With new curbs set to kick in, Muslims readjust plans for Hari Raya
From holding 'Zoom Rayas' to staggering home visits, families work around tighter Covid-19 safety measures
Over the last few weeks, Ms Nur Syaheda Abdul Aziz has cleaned her home, changed the curtains, bought new clothes for her family, and baked lots of cookies, all to welcome her extended family members for Hari Raya Aidilfitri celebrations next Thursday.
However, she has had to adjust her plans after the announcement on Tuesday that the number of visitors for each household a day will be reduced to five from eight, from tomorrow.
The size of social gatherings has also been reduced to five, and people are advised to keep to two or fewer gatherings a day.
With the new limit on visitor numbers, Ms Nur Syaheda, 30, will now visit only her parents and in-laws in person, and celebrate "Zoom Raya" with the other relatives instead.
Despite most of her preparations "going wasted", she is grateful that at least "some sort of family gatherings" are still allowed, which was not the case last year during the circuit breaker.
"(Our extended family) actually came up with a plan to visit our parents on different days across the weekend so as to not break the rules," Ms Nur Syaheda told The New Paper.
The mother of two girls aged two and three is looking forward to her younger one's first full experience of the festivities.
"Last year, she experienced it only online due to the circuit breaker, so this year I want her to dress up in full Raya clothes and walk around (to experience)."
The tighter new measures, which include a reduction in the number of employees allowed back in offices, closure of indoor gymnasiums and fitness studios, and restrictions in the number of people allowed at large events, kick in tomorrow and will be in place until May 30.
They are aimed at stopping the spread of Covid-19 in the wider community after a recent spike in cases and the emergence of virus clusters, including one at Tan Tock Seng Hospital.
Ms Nur Syaheda, a nurse at Singapore General Hospital, is on the front line in the fight against the pandemic, and she understands the importance of following the rules and staying safe.
She said: "We need to understand and accommodate the rules, especially with the new clusters (of community cases). I hope the pandemic can end soon and we can celebrate next year."
President Halimah Yacob had expressed similar sentiments on Wednesday, when she said she understood the disappointment some in the Muslim community felt as the stricter regulations will kick in just before Hari Raya Aidilfitri.
But she said the latest measures to curb the spread of the virus are necessary to better protect all Singaporeans, given the rise in infections and new variants.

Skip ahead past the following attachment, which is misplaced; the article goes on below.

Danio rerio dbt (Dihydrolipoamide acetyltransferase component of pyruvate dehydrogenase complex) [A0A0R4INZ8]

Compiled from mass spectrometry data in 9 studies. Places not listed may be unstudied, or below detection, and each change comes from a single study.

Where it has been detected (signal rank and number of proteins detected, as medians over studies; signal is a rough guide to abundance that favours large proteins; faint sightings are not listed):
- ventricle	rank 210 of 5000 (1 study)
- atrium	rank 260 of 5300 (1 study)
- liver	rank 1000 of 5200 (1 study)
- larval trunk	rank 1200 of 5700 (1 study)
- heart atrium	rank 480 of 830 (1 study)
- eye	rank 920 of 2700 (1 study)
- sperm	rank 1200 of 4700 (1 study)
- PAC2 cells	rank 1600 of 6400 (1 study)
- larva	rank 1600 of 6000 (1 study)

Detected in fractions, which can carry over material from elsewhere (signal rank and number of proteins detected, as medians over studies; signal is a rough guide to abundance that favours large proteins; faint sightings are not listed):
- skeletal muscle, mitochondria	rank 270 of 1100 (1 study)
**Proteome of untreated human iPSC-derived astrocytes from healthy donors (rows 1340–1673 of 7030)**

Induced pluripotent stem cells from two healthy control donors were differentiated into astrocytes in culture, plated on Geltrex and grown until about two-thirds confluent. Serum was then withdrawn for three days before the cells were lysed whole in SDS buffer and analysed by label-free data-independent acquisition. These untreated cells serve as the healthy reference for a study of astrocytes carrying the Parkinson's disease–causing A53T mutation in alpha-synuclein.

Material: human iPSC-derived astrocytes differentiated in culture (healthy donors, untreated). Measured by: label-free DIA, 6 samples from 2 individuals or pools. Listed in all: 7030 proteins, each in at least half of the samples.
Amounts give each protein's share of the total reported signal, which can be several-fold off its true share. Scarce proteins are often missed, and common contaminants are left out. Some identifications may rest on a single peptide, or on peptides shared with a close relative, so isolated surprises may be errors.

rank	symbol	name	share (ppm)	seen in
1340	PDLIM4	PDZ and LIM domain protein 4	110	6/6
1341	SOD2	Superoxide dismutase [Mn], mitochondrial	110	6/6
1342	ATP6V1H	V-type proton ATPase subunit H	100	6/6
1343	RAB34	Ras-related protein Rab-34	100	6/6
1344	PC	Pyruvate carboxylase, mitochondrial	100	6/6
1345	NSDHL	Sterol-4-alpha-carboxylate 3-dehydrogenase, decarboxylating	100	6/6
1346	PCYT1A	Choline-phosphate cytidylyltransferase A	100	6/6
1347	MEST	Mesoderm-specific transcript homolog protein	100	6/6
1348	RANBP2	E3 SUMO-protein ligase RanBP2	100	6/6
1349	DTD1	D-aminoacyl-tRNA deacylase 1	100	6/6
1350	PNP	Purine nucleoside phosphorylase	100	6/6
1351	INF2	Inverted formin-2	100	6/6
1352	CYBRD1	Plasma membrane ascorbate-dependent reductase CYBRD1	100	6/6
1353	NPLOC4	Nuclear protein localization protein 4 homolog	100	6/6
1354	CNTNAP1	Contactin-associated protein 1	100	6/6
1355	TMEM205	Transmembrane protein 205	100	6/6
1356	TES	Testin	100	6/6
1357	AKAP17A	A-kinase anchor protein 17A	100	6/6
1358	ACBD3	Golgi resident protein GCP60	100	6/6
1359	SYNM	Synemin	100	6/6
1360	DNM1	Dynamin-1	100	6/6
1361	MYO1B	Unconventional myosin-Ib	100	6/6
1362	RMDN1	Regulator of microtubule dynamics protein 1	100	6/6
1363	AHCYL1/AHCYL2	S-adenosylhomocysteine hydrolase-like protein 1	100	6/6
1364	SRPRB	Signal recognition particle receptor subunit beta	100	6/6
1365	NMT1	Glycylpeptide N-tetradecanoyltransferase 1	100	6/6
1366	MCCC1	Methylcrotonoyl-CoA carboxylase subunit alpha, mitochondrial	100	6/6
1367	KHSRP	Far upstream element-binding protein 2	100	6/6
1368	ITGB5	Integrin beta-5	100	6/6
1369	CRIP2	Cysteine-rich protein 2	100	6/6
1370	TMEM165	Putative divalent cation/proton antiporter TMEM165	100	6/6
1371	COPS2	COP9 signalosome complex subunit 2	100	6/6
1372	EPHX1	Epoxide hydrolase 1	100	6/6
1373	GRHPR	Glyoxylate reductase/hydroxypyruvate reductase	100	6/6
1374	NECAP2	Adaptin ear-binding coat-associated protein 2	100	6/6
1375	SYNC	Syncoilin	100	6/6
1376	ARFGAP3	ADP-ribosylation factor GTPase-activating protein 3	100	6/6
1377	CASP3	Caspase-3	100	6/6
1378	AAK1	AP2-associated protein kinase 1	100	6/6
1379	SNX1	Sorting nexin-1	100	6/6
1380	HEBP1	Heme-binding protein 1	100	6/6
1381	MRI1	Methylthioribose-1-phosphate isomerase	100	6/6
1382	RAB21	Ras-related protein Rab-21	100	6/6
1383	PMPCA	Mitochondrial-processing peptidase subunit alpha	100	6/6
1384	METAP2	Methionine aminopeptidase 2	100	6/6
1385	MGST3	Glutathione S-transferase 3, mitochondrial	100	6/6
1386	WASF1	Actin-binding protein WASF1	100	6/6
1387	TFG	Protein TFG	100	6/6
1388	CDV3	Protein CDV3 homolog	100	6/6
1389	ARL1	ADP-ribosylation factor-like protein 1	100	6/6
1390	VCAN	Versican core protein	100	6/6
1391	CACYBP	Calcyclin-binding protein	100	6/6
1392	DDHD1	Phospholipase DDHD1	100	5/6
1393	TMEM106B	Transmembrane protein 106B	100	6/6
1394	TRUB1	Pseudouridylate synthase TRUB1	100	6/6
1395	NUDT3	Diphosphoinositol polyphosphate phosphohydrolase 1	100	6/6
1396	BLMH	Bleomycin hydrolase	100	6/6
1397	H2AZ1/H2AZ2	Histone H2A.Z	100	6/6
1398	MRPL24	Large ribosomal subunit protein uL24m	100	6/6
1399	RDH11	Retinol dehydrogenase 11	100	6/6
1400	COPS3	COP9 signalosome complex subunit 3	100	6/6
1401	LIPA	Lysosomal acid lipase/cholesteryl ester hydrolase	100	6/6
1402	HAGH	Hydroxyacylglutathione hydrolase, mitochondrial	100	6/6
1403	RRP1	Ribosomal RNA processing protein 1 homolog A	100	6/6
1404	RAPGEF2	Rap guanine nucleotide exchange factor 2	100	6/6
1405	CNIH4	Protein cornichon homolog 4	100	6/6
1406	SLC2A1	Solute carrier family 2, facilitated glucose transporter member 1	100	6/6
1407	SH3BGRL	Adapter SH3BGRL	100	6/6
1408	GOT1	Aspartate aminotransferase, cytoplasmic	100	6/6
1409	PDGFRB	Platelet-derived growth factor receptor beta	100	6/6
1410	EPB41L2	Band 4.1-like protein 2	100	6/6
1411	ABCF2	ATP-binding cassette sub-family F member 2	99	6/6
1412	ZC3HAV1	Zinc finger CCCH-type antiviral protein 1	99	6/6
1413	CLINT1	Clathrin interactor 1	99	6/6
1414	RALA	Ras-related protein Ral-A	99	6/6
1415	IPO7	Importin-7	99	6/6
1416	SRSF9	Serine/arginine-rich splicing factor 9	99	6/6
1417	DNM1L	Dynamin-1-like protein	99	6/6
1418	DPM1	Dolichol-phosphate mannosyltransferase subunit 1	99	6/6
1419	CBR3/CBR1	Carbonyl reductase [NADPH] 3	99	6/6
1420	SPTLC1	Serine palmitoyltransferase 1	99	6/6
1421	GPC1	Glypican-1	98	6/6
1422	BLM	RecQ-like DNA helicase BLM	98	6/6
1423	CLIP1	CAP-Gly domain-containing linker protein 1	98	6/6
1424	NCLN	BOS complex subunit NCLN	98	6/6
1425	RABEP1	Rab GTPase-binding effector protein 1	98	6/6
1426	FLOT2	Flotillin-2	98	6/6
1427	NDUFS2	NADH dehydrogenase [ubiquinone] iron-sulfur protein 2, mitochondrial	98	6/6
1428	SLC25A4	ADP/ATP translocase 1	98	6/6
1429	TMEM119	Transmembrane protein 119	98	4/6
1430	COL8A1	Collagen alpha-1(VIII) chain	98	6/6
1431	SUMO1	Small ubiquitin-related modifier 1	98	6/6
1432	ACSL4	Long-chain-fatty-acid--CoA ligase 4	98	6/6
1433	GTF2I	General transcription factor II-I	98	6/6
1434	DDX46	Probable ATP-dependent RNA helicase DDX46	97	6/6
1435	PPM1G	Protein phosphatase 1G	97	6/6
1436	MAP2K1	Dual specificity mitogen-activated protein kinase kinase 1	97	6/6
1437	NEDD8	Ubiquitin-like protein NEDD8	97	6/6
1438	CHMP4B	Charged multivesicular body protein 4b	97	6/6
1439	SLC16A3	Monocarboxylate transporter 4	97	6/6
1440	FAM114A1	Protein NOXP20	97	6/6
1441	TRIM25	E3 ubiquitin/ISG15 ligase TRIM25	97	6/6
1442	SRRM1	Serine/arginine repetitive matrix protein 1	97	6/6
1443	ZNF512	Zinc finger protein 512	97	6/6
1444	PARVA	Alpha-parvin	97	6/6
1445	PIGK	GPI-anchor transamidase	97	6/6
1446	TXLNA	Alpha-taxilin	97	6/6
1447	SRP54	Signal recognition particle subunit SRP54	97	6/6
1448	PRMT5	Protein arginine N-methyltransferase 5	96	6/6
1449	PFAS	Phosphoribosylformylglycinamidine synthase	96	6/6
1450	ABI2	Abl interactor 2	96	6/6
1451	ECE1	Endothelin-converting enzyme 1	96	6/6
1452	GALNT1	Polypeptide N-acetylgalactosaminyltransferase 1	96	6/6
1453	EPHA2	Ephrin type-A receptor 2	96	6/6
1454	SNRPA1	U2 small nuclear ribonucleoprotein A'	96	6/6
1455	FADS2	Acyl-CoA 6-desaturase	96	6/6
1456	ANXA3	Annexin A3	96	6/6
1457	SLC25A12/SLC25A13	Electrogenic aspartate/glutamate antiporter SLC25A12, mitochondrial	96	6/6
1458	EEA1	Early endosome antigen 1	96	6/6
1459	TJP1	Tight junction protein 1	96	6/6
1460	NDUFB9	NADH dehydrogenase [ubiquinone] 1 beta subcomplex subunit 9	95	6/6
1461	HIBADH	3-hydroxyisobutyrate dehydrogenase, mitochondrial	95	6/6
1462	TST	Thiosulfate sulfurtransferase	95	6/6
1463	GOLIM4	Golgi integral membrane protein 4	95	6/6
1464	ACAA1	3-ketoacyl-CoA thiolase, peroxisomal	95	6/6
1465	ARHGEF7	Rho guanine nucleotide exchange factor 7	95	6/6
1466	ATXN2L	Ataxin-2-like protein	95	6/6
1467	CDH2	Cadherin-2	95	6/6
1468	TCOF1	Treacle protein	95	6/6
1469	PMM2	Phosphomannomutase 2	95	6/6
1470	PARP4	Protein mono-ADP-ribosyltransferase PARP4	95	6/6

Madam Halimah said that despite the limitations, the spirit of Hari Raya celebrations remains, whether they are celebrated in a big family gathering or smaller groups, as Muslims mark the end of a month of fasting.
Muslim families that TNP spoke to agreed.
Mr Malek Sjamsir, 40, had planned to stop his drinks business for a week to celebrate the occasion and visit nine extended family households, including those of his siblings, parents and in-laws.
But he will now be going only to his parents' and in-laws' homes.
He will also cut short his "leave" from work, by stopping sales for just two days after Hari Raya instead of closing for a week until May 20.
"(The new measures) have affected our festive mood, but nevertheless we still have to obey them for the safety of everyone," he said.
New biomedical graduate Ezabelle Zainalabidin, her parents and older sister will be hosting celebrations for her aunt's family of four and her uncle this year, fitting the five people regulation perfectly.
However, the 20-year-old will not be able to visit her grandaunt and her extended family, a visit she had been looking forward to since the last year's Hari Raya.
Ms Ezabelle said: "We anticipated that we could actually visit our extended family this time, and it has been so long since I met some of them last year, and I missed the growing-up stage of my newborn cousins. But with the current situation, it will be quite hard to do so."
She will now be connecting with her extended family through online sessions instead. For now, she will be focusing on spending quality time with her close-knit family during the holiday.
"We have different schedules, so seeing each other at home is quite hard. Having a public holiday to be at home together is something that I will treasure," she said.